I truly believe that the Indie scene is the last remaining bastion of creativity in the games industry. Microsoft’s willingness to welcome bedroom developers onto the Xbox 360 dashboard provides one of the last unique selling points that the console has to offer… but there’s a catch. A vast selection of excellent games can be found on the Xbox Live Indie marketplace, but they’re usually difficult to find beneath a putrid heap of rushed, lazy and insultingly broken content. To this end, I’ll be diving headfirst into said heap every Wednesday in order to select three outstanding Indie titles that deserve your time and money.
Oh, and we’ll be picking a winner. There’s nothing wrong with a little friendly competition…
PLATFORMANCE: Castle Pain
Developer: Magiko Gaming
Back in the day, 8-16 bit platformers used to be all the rage. Punishingly difficult yet immensely addictive, these games pushed us to our limits while dragging us back for more... and I'm delighted to say that this week's outstanding game will remind retro fans exactly why we fell in love with the medium in the first place. Sit back, relax, and watch out-because I'm about to get a little pretentious.
PLATFORMANCE: Castle Pain resembles a beautiful piece of digital pixel art... and in many ways, that's exactly what it is. It distils the very essence of classic platformers into a single level housed within a lavish frame. The premise is beguilingly simple: as a knight tasked with rescuing the imprisoned princess, you'll have to make your way through the eponymous castle in order to be united with the hapless blueblood. However, a huge number of platforming challenges stand in your way: from massive drilling machines, bloodthirsty octopi and some dangerously incontinent bluebirds.
The framed level first appears to be a linear set of disjointed obstacles, but a quick tap of the X button zooms out the perspective so that you can see the entire map at a glance. You'll need to toggle between the view modes to work out how some of the puzzles interlink (since the game resembles a finely tuned clockwork mechanism once you get the hang of it). Castle Pain doesn't do anything new, but it succeeds by feeling absolutely spot on. The selection of traps, puzzles and obstacles will remind you of your favourite parts of your favourite games of yesteryear- and the 8 bit graphics and catchy music bolster the authentic atmosphere. I'd strongly recommend using the D-Pad rather than analog stick for this one; partly for the sense of retro authenticity, but mainly because it makes several of the jumps a lot easier to pull off.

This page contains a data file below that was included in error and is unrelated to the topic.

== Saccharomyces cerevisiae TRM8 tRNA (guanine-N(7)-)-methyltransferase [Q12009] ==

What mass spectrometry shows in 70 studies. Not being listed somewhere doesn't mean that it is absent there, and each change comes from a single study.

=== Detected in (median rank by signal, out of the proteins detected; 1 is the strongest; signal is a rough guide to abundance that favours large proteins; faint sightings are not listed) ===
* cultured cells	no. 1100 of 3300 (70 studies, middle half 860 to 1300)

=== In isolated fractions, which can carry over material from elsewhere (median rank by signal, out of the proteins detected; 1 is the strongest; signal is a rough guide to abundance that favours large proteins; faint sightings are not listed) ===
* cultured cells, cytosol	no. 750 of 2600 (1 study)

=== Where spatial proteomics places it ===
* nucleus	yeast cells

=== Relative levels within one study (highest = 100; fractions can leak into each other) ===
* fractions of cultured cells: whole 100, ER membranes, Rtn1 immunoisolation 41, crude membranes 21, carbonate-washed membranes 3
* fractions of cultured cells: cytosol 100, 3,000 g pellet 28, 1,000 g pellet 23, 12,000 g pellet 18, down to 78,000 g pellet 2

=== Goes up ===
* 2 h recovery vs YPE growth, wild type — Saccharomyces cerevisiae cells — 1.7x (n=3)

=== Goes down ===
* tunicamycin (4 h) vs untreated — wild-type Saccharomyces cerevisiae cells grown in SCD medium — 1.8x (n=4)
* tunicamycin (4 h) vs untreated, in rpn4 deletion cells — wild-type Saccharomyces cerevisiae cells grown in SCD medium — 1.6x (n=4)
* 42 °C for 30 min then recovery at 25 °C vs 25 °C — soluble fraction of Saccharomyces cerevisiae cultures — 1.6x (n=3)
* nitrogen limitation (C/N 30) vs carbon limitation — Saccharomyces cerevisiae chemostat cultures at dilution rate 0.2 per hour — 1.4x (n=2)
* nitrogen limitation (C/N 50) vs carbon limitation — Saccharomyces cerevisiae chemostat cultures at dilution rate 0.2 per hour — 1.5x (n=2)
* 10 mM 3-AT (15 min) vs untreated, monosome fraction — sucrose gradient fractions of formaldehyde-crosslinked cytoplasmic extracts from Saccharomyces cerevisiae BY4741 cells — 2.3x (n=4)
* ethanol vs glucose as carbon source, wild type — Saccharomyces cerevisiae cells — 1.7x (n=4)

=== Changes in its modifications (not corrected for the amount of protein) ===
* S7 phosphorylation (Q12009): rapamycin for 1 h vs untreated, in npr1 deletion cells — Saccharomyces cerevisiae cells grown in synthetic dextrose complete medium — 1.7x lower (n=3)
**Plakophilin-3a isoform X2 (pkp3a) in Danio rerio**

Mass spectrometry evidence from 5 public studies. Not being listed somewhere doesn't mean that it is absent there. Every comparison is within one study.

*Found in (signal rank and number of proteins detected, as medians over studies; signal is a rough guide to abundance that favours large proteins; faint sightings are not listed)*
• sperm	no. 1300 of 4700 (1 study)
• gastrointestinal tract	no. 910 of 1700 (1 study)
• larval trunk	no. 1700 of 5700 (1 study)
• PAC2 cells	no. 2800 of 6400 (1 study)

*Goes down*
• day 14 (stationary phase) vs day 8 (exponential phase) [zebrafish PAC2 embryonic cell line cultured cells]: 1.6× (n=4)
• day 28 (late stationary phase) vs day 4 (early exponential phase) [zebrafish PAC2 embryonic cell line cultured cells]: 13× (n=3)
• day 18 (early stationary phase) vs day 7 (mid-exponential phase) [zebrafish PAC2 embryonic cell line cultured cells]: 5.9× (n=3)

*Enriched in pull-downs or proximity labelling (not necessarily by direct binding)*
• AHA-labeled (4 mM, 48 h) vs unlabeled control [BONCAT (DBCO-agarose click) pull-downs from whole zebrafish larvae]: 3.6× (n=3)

Saying that Castle Pain is hard is a both an understatement and a complete fallacy. It's hardcore, not difficult. The gameplay harks back to an age where developers didn't hold our hands and coddle us at every opportunity- rather, it challenges us to excel and overcome our shortcomings without feeling cheap in the process. Frequent checkpoints allow us to die as many times as we want (and believe me, it'll kick your ass something fierce)... but a randomly-roving pixelated ghost will instantly end the game on contact (requiring you to continually check on its position by changing the zoom mode). Multiple difficulty levels increases both the amount and severity of the challenges- and medals dare us to try harder skill levels and strive for fewer deaths.
PLATFORMANCE: Castle Pain hits the perfect sweet spot between punishing difficulty and immense satisfaction at beating each obstacle. There may only be one level, but you'll be surprised at how much they've managed to pack into it. Essentially, it's an archetypal platformer that'll make you dig out your NES all over again!
Developer: Executive Iguana Studios
Match 3 mechanics always tend to make for a fun and accessible game- and Runic 3D sets out to deliver a Nordic twist on the concept. Rotating a 3 dimensional game board, you'll shoot out coloured runes that stop on contact with other pieces. Matching a group of three runes next to an immovable God Rune removes it from the board, and the objective is to destroy them all within a tight time limit. It's a simple concept, but soon gets taken to extremes with complex board design in the later levels. A large campaign mode, solid graphics, slick presentation and avatar support rounds out the package.
It was another close battle for first place this week, but unfortunately Runic lost the edge due to its dry presentation. Norse gods and mythology make for an epic canvas for a vibrant game, but there's little variation and a slightly drab (if high-res) backdrop. The Gods themselves are squandered- and a little more character would have pushed it into pole position.
Runic 3D is a solid and entertaining puzzler that more than justifies its meagre 80MSP price tag. Whilst it doesn't quite take us to Valhalla, it does provide a meaty and satisfying experience that's perfect for short play sessions.
Developer: NoStatic Software
Avatar Pinball does exactly what it says on the tin. Your avatar becomes the ball in an enormous beachfront pinball table, with the ability to move and rotate your hapless virtual self (in addition to manipulating the flippers) as he/she careers around the bumpers and targets. There's only one table on offer, but there's a surprising degree of complexity with many multiplier bonuses, multiball powerups and targets to hit. The excellent physics and ragdoll mechanics rival the likes of Pinball FX, and the graphics are shiny and vibrant enough to hold your attention. Plus, it's always cathartic to watch your virtual self getting brained on the big screen. Or maybe that's just me.
Avatar Pinball delivers a rollicking good time; providing cathartic thrills, excellent physics and a surprisingly detailed table that stacks up with the full-price pinball sims on XBLA. Whilst the single stage and handful of modes only lend themselves to quick and hectic blasts, it's still worthy of your time and money.